Before implemeting additional SCANs, the OS provisioning of new network interfaces or new VLAN Tagging has to be completed.

The current example uses the second option (VLAN Tagging), and the bond0 interface is an Active/Active setup of two 10gbe cards, to which a VLAN tag has been added.

Below is represented the customized Oracle Clusterware network/SCAN configuration, having added a second SCAN.

 

Multi_Scan_Listeners

 

Step-by-step implementation

After completing the OS network setup, as grid owner add the new interface to the Grid Infrastructure:

grid@host01a:~# oifcfg setif -global bond0.764/10.15.69.0:public

grid@host01a:~# oifcfg getif
eno49 192.168.7.32 global cluster_interconnect,asm
eno50 192.168.9.48 global cluster_interconnect,asm
bond0 10.11.8.0 global public
bond0.764 10.15.69.0 global public
grid@host01a:~#

 

Then as root create the network number 2 and disply the configuration:

root@host01a:~# /u01/app/12.2.0.1/grid/bin/srvctl add network -netnum 2 -subnet 10.15.69.0/255.255.255.0/bond0.764 -nettype STATIC

root@host01a:~# /u01/app/12.2.0.1/grid/bin/srvctl config network -netnum 2
Network 2 exists
Subnet IPv4: 10.15.69.0/255.255.255.0/, static
Subnet IPv6:
Ping Targets:
Network is enabled
Network is individually enabled on nodes:
Network is individually disabled on nodes:

 

As root user add the node VIPs:

root@host01a:~# /u01/app/12.2.0.1/grid/bin/srvctl add vip -node host01a -netnum 2 -address host01b-vip.emilianofusaglia.net/255.255.255.0
root@host01a:~# /u01/app/12.2.0.1/grid/bin/srvctl add vip -node host02a -netnum 2 -address host02b-vip.emilianofusaglia.net/255.255.255.0
root@host01a:~# /u01/app/12.2.0.1/grid/bin/srvctl add vip -node host03a -netnum 2 -address host03b-vip.emilianofusaglia.net/255.255.255.0
root@host01a:~# /u01/app/12.2.0.1/grid/bin/srvctl add vip -node host04a -netnum 2 -address host04b-vip.emilianofusaglia.net/255.255.255.0
root@host01a:~# /u01/app/12.2.0.1/grid/bin/srvctl add vip -node host05a -netnum 2 -address host05b-vip.emilianofusaglia.net/255.255.255.0
root@host01a:~# /u01/app/12.2.0.1/grid/bin/srvctl add vip -node host06a -netnum 2 -address host06b-vip.emilianofusaglia.net/255.255.255.0

 

As grid user  create a new listener based on the network number 2:

grid@host01a:~# srvctl add listener -listener LISTENER2 -netnum 2 -endpoints "TCP:1532"

 

As root user add the new SCAN to the network number 2:

 root@host01a:~# /u01/app/12.2.0.1/grid/bin/srvctl add scan -scanname scan-02.emilianofusaglia.net -netnum 2

 

As root user start the new node VIPs:

root@host01a:~# /u01/app/12.2.0.1/grid/bin/srvctl start vip -vip host01b-vip.emilianofusaglia.net
root@host01a:~# /u01/app/12.2.0.1/grid/bin/srvctl start vip -vip host02b-vip.emilianofusaglia.net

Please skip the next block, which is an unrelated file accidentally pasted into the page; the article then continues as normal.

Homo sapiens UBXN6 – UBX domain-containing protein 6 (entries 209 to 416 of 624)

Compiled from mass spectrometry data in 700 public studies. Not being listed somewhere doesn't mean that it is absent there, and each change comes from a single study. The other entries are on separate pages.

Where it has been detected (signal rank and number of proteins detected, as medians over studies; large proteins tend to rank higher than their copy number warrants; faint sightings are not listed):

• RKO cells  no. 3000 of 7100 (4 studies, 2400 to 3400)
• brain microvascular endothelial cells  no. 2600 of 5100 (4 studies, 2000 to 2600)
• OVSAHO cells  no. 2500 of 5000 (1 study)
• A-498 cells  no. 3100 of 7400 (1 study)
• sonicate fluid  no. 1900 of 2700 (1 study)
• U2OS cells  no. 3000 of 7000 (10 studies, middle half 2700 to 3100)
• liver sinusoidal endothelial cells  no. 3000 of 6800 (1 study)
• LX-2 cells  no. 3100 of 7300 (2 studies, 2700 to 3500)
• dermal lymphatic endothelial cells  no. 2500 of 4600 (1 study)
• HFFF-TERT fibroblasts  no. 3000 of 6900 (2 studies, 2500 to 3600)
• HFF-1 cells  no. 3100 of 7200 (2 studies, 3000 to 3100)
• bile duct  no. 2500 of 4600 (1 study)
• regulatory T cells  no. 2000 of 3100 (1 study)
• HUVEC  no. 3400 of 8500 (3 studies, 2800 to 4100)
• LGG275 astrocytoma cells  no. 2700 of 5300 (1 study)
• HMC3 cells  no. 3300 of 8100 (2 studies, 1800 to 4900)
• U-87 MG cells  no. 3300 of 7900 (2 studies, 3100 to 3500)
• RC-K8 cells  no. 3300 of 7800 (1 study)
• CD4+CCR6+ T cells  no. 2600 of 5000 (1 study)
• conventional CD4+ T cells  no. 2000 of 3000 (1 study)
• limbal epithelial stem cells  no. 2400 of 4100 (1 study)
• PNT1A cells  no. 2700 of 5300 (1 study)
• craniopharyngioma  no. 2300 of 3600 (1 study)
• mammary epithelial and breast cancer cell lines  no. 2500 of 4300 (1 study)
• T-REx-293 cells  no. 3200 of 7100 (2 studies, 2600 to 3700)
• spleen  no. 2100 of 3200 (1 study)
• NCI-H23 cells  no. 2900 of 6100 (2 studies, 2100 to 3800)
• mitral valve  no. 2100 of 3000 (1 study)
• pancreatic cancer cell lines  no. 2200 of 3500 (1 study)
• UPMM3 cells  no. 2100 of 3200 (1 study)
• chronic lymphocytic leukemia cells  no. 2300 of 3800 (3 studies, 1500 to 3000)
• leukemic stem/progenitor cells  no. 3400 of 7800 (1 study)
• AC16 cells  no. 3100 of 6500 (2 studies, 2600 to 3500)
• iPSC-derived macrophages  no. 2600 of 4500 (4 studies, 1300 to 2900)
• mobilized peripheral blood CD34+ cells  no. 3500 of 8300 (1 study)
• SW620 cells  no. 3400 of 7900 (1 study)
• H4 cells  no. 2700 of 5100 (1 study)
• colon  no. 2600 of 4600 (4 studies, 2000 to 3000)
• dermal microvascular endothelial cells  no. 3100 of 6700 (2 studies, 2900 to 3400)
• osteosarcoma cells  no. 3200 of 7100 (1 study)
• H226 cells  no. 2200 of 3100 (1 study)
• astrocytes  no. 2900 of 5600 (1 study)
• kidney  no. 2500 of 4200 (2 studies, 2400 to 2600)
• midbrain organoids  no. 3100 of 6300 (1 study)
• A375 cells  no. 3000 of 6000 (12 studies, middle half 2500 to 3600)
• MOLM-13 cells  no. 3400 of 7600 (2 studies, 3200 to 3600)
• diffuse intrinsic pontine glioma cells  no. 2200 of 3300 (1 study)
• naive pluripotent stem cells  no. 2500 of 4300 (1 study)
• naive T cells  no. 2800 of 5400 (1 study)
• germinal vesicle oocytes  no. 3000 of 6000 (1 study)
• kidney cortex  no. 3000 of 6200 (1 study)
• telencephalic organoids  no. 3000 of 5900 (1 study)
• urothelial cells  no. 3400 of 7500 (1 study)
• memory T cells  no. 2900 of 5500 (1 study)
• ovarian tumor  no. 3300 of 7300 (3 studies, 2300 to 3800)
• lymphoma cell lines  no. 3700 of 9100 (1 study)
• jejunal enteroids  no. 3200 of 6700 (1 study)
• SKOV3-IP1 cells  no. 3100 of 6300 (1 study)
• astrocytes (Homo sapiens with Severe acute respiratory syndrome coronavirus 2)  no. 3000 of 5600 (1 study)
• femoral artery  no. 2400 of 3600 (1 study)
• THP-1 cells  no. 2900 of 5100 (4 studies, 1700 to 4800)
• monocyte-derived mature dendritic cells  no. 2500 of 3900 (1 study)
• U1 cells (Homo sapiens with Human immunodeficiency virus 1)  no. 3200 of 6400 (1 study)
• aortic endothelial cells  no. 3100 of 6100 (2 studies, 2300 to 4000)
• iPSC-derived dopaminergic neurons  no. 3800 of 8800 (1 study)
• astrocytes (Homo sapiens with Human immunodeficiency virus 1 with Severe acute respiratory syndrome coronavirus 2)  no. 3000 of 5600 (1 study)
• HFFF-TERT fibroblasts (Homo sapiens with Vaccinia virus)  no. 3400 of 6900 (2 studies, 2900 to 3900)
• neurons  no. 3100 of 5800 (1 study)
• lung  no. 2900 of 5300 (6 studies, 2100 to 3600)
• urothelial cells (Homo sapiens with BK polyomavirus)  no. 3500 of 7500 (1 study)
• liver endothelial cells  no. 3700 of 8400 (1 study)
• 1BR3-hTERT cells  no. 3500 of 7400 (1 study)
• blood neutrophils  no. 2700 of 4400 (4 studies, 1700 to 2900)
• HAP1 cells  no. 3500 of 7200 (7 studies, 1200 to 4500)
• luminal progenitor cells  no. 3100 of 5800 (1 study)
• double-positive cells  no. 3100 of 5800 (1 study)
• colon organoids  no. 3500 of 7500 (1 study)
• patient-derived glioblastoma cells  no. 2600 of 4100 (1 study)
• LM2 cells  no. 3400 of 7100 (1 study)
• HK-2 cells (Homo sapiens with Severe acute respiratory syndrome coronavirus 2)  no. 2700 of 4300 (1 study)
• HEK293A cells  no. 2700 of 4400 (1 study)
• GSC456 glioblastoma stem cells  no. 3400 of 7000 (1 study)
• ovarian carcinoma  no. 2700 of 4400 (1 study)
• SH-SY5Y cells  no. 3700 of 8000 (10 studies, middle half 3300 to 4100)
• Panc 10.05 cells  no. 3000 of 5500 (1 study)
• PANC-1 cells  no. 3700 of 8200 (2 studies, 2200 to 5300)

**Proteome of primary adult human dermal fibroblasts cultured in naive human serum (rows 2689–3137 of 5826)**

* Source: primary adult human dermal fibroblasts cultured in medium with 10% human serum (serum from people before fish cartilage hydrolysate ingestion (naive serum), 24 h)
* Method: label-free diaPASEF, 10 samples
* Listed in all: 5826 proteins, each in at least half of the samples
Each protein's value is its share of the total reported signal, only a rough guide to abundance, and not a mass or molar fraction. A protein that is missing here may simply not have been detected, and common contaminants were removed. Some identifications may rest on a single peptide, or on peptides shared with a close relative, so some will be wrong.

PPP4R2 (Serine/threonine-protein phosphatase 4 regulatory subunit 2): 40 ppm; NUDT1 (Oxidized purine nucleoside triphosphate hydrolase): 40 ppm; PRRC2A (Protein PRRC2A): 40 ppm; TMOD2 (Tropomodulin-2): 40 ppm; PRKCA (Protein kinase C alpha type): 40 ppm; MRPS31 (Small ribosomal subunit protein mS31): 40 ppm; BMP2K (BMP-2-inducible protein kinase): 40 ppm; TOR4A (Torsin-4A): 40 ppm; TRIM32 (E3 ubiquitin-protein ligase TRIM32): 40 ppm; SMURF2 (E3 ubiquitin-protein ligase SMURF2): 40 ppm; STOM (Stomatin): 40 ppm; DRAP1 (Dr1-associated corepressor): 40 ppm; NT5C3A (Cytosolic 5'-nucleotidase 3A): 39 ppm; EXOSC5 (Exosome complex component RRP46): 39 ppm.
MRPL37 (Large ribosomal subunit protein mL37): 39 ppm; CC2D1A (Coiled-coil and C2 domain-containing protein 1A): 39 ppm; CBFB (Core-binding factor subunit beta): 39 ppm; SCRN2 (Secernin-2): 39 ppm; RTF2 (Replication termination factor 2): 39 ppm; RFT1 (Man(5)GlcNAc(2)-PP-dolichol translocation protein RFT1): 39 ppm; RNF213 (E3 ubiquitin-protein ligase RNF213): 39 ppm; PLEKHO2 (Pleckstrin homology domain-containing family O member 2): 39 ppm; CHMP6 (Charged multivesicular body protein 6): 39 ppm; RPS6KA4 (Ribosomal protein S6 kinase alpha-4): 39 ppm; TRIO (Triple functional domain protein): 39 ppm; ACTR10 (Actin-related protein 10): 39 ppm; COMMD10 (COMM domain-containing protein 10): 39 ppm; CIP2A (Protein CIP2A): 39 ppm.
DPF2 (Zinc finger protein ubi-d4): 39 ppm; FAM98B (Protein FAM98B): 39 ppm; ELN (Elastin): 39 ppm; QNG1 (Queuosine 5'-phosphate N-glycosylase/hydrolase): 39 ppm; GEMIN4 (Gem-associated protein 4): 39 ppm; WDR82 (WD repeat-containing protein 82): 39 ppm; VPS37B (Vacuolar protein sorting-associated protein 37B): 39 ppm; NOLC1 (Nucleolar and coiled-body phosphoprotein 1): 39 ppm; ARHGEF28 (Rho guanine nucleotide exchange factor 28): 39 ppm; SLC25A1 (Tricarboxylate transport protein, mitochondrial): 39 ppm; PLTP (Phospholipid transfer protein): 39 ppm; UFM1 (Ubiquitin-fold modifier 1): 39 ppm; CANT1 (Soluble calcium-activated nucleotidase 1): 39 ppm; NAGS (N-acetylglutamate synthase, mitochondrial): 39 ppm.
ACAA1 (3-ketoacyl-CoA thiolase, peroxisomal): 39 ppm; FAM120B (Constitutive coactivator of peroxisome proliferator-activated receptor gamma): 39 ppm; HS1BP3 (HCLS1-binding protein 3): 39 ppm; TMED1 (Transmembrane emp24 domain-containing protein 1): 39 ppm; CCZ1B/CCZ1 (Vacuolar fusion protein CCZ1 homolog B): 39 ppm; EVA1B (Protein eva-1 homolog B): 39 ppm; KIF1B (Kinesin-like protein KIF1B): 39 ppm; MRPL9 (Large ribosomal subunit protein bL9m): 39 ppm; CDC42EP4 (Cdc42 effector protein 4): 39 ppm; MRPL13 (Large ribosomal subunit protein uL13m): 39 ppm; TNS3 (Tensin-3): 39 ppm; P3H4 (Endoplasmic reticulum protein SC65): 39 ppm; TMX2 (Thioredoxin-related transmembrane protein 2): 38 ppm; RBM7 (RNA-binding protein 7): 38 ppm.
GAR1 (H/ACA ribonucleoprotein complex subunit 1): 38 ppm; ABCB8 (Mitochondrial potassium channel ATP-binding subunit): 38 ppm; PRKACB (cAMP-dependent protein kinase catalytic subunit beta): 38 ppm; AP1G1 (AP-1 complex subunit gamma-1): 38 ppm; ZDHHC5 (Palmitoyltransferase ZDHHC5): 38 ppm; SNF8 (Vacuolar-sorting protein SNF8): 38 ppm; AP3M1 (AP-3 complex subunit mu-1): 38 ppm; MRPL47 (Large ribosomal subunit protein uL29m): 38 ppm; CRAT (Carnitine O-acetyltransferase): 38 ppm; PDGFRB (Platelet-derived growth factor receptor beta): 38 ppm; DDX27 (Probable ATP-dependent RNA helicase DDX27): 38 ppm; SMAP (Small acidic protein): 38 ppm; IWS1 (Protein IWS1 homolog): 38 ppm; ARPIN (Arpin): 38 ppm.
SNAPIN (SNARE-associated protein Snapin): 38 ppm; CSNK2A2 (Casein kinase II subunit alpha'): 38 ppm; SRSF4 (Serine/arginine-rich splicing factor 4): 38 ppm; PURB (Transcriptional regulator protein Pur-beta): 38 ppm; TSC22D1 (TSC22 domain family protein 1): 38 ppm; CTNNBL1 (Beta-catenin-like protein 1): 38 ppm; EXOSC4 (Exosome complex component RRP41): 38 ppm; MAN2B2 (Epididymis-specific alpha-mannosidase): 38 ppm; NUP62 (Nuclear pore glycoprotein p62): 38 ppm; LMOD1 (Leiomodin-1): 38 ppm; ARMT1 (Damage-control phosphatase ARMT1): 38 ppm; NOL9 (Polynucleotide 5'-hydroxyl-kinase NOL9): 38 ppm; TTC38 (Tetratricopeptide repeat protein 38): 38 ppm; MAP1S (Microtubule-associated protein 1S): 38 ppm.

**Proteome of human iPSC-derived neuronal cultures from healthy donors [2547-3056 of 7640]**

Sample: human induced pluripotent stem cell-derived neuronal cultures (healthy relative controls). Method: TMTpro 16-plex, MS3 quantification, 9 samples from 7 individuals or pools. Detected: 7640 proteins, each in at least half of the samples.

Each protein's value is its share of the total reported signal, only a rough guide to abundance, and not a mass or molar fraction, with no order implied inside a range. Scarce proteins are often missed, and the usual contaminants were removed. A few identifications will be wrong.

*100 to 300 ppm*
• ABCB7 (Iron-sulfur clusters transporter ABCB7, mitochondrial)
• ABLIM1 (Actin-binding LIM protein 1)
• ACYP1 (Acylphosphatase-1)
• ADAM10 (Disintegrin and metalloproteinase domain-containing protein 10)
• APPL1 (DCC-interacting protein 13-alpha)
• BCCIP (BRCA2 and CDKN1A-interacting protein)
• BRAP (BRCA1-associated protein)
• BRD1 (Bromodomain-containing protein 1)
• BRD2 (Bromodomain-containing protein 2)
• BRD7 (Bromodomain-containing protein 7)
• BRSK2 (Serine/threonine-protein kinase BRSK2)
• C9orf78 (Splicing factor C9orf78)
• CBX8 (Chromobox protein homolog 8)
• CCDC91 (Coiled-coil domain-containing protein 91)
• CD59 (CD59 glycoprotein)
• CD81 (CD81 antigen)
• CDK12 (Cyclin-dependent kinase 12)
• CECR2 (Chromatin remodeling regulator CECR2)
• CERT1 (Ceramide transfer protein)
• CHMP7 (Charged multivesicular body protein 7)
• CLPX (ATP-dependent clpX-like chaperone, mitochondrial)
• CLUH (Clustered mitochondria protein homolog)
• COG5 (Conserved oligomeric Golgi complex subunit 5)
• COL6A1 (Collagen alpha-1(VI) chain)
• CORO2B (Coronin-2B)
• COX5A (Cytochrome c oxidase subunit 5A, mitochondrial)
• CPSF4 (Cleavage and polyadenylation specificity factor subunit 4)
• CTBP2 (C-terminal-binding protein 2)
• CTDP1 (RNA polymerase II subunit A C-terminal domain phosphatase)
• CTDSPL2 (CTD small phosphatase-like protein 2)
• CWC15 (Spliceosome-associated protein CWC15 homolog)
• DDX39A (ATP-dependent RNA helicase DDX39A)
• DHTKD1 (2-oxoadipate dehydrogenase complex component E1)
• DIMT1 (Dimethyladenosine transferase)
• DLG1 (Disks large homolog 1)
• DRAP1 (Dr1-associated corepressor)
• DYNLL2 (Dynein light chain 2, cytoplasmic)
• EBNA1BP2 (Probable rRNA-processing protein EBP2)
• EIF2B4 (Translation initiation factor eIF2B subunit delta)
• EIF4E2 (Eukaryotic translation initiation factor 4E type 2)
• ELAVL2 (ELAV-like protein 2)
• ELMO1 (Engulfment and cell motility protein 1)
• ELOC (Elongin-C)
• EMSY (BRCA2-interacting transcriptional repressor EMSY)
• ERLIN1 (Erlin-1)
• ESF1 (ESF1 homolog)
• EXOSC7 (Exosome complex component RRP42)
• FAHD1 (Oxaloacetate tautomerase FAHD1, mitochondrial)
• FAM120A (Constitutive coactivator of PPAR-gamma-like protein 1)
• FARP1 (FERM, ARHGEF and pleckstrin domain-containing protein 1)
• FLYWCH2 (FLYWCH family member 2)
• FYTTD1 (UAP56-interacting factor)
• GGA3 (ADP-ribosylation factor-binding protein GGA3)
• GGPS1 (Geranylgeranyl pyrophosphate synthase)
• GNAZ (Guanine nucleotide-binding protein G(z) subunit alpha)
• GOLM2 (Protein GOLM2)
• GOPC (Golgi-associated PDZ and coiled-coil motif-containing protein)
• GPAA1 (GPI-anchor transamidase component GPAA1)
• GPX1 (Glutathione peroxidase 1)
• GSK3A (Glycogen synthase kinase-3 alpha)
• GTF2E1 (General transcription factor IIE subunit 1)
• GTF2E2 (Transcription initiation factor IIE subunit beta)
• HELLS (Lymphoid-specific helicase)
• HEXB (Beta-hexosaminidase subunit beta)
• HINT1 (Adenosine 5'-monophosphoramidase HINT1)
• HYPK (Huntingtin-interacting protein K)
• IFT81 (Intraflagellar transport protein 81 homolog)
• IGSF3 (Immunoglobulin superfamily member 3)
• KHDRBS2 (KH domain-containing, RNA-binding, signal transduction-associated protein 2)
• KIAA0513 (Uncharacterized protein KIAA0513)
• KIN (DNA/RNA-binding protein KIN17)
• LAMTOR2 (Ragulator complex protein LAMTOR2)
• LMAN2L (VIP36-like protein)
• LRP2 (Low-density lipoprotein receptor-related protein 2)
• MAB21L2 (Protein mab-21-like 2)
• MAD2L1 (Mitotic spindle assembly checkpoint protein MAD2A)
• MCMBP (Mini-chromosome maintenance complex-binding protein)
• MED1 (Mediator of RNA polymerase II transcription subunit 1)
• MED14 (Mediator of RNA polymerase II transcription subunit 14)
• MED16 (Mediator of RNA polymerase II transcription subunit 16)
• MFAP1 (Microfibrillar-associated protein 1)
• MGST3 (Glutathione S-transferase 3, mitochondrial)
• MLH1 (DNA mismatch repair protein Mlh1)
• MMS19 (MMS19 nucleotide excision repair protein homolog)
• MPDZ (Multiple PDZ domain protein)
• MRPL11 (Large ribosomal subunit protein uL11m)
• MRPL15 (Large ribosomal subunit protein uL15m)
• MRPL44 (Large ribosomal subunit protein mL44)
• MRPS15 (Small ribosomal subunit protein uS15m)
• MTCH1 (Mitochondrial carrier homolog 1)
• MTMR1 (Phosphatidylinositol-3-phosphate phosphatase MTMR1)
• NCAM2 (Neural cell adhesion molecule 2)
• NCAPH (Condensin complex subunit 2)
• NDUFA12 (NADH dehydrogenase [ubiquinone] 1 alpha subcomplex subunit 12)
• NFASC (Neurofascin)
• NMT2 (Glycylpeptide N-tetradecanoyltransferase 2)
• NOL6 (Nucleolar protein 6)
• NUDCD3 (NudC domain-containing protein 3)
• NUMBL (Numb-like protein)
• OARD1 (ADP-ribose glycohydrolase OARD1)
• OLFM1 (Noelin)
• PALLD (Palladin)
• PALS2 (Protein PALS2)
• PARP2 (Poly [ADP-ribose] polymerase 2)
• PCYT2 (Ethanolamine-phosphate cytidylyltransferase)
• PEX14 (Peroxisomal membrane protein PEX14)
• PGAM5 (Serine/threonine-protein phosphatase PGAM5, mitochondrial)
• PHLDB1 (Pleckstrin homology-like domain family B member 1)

root@host01a:~# /u01/app/12.2.0.1/grid/bin/srvctl start vip -vip host03b-vip.emilianofusaglia.net
root@host01a:~# /u01/app/12.2.0.1/grid/bin/srvctl start vip -vip host04b-vip.emilianofusaglia.net
root@host01a:~# /u01/app/12.2.0.1/grid/bin/srvctl start vip -vip host05b-vip.emilianofusaglia.net
root@host01a:~# /u01/app/12.2.0.1/grid/bin/srvctl start vip -vip host06b-vip.emilianofusaglia.net

 

As grid user start the new node Listeners:

grid@host01a:~# srvctl start listener -listener LISTENER2
grid@host01a:~# srvctl status listener -listener LISTENER2
Listener LISTENER2 is enabled
Listener LISTENER2 is running on node(s): host01a,host02a,host03a,host04a,host05a,host06a

 

As root user start the new SCAN and as grid user check the configuration:

root@host01a:~# /u01/app/12.2.0.1/grid/bin/srvctl start scan -netnum 2

grid@host01a:~# srvctl config scan -netnum 2
SCAN name: scan-02.emilianofusaglia.net, Network: 2
Subnet IPv4: 10.15.69.0/255.255.255.0/, static
Subnet IPv6:
SCAN 1 IPv4 VIP: 10.15.69.44
SCAN VIP is enabled.
SCAN VIP is individually enabled on nodes:
SCAN VIP is individually disabled on nodes:
SCAN 2 IPv4 VIP: 10.15.69.45
SCAN VIP is enabled.
SCAN VIP is individually enabled on nodes:
SCAN VIP is individually disabled on nodes:
SCAN 3 IPv4 VIP: 10.15.69.43
SCAN VIP is enabled.
SCAN VIP is individually enabled on nodes:
SCAN VIP is individually disabled on nodes:

grid@host01a:~# srvctl status scan -netnum 2
SCAN VIP scan1_net2 is enabled
SCAN VIP scan1_net2 is running on node host02a
SCAN VIP scan2_net2 is enabled
SCAN VIP scan2_net2 is running on node host01a
SCAN VIP scan3_net2 is enabled
SCAN VIP scan3_net2 is running on node host03a

 

As grid user add the SCAN Listener and check the configuration:

grid@host01a:~# srvctl add scan_listener -netnum 2 -listener LISTENER2 -endpoints TCP:1532

grid@host01a:~# srvctl config scan_listener -netnum 2
SCAN Listener LISTENER2_SCAN1_NET2 exists. Port: TCP:1532
Registration invited nodes:
Registration invited subnets:
SCAN Listener is enabled.
SCAN Listener is individually enabled on nodes:
SCAN Listener is individually disabled on nodes:
SCAN Listener LISTENER2_SCAN2_NET2 exists. Port: TCP:1532
Registration invited nodes:
Registration invited subnets:
SCAN Listener is enabled.
SCAN Listener is individually enabled on nodes:
SCAN Listener is individually disabled on nodes:
SCAN Listener LISTENER2_SCAN3_NET2 exists. Port: TCP:1532
Registration invited nodes:
Registration invited subnets:
SCAN Listener is enabled.
SCAN Listener is individually enabled on nodes:
SCAN Listener is individually disabled on nodes: